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I've voted for an answer (upvote indicator and counter changed accordingly)

After some browsing on SE I returned on the question page, and I saw that there was no upvote arrow and the counter showed the "wrong" value. So I re-clicked on the upvote, and this message appeared.

Is it my fault? Or just a glitch in the Matrix?

enter image description here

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  • \$\begingroup\$ I cannot confirm, I just cant look at logs for voting to confirm bugs such as these, but I have had it happen when I cleared my vote after voting and then later changed my mind, it recognizes my no-vote as my last action and it has been too long without an edit to correct. Was resolved by a superfluous edit(which I do not promote ;p) and voting again. \$\endgroup\$ – Kortuk Aug 24 '12 at 15:33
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    \$\begingroup\$ Why aren't we allowed to change our minds after some amount of time, even if the post has not changed? \$\endgroup\$ – Olin Lathrop Aug 24 '12 at 16:50
  • \$\begingroup\$ @OlinLathrop: You can, but only for a small amount of time. Why? Because there is no use case for it. It's unlikely that an answer you originally upvoted thirty minutes ago will suddenly appear worthy of a downvote now. If a better answer comes along, it doesn't make the original one wrong. In the event that an answer is later proven wrong, you need to comment to the author anyway to change it (in which case you can revote) or delete it. \$\endgroup\$ – Chris Laplante Aug 25 '12 at 13:27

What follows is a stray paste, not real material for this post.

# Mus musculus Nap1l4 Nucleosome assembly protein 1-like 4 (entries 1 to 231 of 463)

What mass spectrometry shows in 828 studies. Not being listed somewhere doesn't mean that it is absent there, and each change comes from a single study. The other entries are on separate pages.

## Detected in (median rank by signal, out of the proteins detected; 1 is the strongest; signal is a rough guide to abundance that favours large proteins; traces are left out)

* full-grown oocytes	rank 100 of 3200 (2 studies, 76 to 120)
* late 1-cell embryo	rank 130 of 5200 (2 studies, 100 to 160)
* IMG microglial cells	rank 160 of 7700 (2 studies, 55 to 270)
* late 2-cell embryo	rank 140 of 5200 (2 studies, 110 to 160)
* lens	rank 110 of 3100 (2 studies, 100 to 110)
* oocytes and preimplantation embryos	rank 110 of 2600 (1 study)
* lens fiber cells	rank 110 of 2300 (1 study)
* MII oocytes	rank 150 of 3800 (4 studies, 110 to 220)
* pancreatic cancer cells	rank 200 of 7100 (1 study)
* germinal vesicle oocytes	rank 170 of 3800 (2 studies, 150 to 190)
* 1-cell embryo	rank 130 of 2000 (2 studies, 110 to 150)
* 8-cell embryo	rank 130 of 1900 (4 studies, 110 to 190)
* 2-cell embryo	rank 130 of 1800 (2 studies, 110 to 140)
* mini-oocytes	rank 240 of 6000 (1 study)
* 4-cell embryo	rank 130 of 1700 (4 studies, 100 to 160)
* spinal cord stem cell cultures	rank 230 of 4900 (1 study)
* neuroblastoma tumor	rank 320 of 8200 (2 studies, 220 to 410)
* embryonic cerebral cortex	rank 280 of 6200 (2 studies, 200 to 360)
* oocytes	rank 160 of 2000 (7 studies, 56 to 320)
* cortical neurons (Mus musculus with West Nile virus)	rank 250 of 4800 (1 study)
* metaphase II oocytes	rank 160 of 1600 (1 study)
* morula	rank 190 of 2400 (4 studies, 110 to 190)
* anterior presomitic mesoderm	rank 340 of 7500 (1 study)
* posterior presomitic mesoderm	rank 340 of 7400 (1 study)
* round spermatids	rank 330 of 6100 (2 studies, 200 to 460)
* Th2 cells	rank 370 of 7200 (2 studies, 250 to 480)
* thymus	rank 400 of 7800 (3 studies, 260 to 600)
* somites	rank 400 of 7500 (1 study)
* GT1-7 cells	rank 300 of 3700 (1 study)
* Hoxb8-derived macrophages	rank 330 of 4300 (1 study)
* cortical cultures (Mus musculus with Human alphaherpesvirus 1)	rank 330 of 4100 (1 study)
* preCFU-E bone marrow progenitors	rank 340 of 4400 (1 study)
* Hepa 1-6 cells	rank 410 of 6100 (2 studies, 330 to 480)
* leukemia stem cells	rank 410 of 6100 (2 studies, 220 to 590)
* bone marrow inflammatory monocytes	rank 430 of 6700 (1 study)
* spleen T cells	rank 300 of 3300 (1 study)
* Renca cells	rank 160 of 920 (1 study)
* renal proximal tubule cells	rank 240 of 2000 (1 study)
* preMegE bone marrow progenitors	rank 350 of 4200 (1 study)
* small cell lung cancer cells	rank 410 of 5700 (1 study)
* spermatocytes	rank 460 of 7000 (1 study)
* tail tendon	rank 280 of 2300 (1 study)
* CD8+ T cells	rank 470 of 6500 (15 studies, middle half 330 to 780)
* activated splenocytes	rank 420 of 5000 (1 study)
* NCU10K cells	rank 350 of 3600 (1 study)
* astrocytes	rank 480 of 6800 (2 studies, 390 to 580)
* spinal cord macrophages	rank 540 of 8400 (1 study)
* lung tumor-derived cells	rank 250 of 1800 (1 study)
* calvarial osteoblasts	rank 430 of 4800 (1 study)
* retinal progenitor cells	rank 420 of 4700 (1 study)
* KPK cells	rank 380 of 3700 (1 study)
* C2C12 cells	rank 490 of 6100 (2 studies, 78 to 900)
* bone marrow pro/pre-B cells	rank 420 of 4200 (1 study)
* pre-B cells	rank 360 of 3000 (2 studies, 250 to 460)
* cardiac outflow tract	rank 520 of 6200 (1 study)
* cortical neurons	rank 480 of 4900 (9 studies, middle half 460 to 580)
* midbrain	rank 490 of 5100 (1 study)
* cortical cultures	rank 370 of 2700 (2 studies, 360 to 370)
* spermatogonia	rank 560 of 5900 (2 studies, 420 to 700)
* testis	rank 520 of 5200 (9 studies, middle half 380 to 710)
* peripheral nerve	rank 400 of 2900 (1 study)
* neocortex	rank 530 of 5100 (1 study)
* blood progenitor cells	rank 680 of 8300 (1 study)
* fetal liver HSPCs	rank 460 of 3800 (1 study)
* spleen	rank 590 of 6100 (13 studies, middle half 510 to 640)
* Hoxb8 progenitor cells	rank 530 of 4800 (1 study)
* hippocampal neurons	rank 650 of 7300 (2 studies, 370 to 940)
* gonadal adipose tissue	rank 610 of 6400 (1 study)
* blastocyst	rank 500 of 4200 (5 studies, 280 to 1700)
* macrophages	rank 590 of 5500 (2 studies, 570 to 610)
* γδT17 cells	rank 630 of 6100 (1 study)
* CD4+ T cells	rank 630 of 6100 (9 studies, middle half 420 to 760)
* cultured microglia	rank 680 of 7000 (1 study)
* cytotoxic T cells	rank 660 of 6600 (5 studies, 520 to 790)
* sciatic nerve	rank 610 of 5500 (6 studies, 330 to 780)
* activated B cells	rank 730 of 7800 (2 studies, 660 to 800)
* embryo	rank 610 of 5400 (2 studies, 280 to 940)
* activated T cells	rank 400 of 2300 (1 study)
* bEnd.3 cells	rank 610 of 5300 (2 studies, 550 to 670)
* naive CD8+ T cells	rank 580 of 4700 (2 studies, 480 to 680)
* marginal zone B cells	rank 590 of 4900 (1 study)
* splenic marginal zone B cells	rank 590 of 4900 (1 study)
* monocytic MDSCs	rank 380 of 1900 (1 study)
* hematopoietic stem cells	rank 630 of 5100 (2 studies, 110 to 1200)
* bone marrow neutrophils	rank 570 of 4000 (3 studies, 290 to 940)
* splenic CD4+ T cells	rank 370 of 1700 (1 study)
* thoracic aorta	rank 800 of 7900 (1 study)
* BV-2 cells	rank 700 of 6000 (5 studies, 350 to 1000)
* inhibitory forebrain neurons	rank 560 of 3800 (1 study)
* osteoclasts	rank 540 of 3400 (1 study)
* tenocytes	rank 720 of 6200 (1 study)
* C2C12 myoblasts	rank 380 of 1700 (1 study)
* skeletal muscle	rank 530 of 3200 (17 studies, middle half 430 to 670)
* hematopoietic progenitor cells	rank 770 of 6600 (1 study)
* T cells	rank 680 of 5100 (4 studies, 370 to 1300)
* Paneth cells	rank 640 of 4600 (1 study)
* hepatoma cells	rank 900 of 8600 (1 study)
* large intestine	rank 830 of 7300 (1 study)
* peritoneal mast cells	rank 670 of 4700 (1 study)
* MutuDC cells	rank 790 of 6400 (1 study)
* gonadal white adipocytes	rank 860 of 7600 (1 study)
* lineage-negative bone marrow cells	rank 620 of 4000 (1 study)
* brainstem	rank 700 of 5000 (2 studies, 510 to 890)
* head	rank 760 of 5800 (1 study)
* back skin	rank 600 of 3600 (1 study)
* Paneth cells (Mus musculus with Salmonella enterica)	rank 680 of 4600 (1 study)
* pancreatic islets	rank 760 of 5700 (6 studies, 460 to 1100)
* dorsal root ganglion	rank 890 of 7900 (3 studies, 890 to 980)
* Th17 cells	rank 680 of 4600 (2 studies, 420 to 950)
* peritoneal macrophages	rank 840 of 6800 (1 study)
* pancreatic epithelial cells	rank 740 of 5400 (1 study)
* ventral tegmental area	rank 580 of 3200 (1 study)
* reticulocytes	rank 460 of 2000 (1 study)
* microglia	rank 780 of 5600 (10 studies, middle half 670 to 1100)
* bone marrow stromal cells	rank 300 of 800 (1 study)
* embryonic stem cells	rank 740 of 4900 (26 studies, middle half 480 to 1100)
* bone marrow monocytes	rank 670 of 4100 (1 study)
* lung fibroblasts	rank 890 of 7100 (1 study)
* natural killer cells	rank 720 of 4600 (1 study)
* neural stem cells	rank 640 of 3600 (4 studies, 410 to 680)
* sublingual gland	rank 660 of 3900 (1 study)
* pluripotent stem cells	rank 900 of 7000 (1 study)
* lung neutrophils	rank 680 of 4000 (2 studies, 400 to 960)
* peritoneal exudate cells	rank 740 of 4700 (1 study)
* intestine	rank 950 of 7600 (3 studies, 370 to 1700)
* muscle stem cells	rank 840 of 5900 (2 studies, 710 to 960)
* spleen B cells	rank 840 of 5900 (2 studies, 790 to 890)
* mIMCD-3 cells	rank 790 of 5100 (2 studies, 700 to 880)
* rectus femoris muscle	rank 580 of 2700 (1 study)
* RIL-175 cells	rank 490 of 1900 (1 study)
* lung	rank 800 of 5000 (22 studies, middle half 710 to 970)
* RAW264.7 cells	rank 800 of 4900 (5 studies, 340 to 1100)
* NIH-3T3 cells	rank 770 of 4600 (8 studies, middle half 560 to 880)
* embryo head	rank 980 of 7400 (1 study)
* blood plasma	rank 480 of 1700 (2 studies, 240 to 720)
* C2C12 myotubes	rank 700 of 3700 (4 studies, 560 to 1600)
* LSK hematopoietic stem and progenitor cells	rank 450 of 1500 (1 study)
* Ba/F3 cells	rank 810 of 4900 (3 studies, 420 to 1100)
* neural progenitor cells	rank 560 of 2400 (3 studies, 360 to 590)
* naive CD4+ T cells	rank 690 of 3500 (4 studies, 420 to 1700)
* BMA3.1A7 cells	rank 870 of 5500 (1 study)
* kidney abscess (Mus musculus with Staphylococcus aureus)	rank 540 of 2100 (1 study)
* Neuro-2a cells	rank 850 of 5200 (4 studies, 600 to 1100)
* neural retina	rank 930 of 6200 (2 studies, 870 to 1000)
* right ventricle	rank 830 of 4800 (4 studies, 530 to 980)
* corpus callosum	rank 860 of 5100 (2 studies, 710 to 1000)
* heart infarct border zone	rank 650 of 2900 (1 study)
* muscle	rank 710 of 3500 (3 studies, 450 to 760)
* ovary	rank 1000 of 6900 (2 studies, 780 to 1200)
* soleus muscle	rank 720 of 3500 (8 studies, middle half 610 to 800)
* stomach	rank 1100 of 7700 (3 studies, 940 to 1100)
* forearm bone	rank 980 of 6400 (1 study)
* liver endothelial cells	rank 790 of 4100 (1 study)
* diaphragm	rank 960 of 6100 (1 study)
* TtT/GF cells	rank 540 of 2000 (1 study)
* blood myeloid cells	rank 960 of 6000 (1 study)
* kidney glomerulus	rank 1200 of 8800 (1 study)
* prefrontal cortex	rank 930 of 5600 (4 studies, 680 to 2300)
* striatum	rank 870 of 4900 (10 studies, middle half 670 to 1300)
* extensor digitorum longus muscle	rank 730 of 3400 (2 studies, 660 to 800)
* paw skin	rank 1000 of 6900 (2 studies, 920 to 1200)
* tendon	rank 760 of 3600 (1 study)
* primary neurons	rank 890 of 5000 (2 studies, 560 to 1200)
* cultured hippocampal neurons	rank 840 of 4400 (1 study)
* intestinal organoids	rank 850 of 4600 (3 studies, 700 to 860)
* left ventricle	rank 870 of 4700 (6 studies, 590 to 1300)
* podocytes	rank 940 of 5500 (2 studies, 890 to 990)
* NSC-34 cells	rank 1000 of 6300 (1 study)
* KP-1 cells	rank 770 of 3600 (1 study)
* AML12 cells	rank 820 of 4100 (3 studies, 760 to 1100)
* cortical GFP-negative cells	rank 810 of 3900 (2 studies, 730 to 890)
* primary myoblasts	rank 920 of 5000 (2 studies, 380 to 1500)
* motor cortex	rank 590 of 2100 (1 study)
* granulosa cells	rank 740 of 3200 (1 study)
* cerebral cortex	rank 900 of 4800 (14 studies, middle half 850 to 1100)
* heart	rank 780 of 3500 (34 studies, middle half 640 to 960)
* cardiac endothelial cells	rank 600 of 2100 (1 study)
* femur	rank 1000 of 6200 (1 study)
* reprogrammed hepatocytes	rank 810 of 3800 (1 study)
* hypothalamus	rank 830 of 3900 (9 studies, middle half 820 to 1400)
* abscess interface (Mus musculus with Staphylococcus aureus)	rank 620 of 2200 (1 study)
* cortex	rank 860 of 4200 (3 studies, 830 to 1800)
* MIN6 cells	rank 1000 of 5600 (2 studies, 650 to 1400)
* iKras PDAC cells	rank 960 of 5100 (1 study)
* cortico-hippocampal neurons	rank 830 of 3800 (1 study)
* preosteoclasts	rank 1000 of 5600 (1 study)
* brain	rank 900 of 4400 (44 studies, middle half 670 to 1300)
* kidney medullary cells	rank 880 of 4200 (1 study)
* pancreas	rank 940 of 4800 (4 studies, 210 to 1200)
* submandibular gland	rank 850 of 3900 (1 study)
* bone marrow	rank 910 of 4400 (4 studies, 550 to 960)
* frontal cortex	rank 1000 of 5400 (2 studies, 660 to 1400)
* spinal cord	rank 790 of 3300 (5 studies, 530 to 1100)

• \$\begingroup\$ Leave a comment explaining why it's wrong, and others will downvote it. You could even edit the answer yourself, though hopefully you edit it to be correct, as opposed to editing it to show its flaws more clearly. \$\endgroup\$ – Chris Laplante Aug 25 '12 at 13:30
  • \$\begingroup\$ @SimpleCoder Actually there is a use case for changing votes. Sometimes the offered solution can change due to external circumstances. I've seen cases on SU for example where the answer on how to do something is using software X, which was at the time freeware and compatible with usual operating systems. There were cases when the old versions of software are unavailable or not compatible and the new version isn't available under same conditions as the old one. That would be reason enough to remove up-vote. \$\endgroup\$ – AndrejaKo Aug 27 '12 at 16:30
  • \$\begingroup\$ Anyway, for those who can edit, this trick works (or at least it did sometime last year): Make a small edit to the answer. After that, you can vote on the newly edited answer and then undo the edit. I used that one time when I accidentally down-voted an answer. \$\endgroup\$ – AndrejaKo Aug 27 '12 at 16:31
  • \$\begingroup\$ @AndrejaKo: When the answer changes, you can change your vote. \$\endgroup\$ – Chris Laplante Aug 27 '12 at 21:39
  • \$\begingroup\$ I'm with Olin: I want to have the privilege to change my mind at all times, for whatever reason. Locking is silly anyway, since a dummy edit is sufficient to circumvent it. \$\endgroup\$ – stevenvh Aug 28 '12 at 16:02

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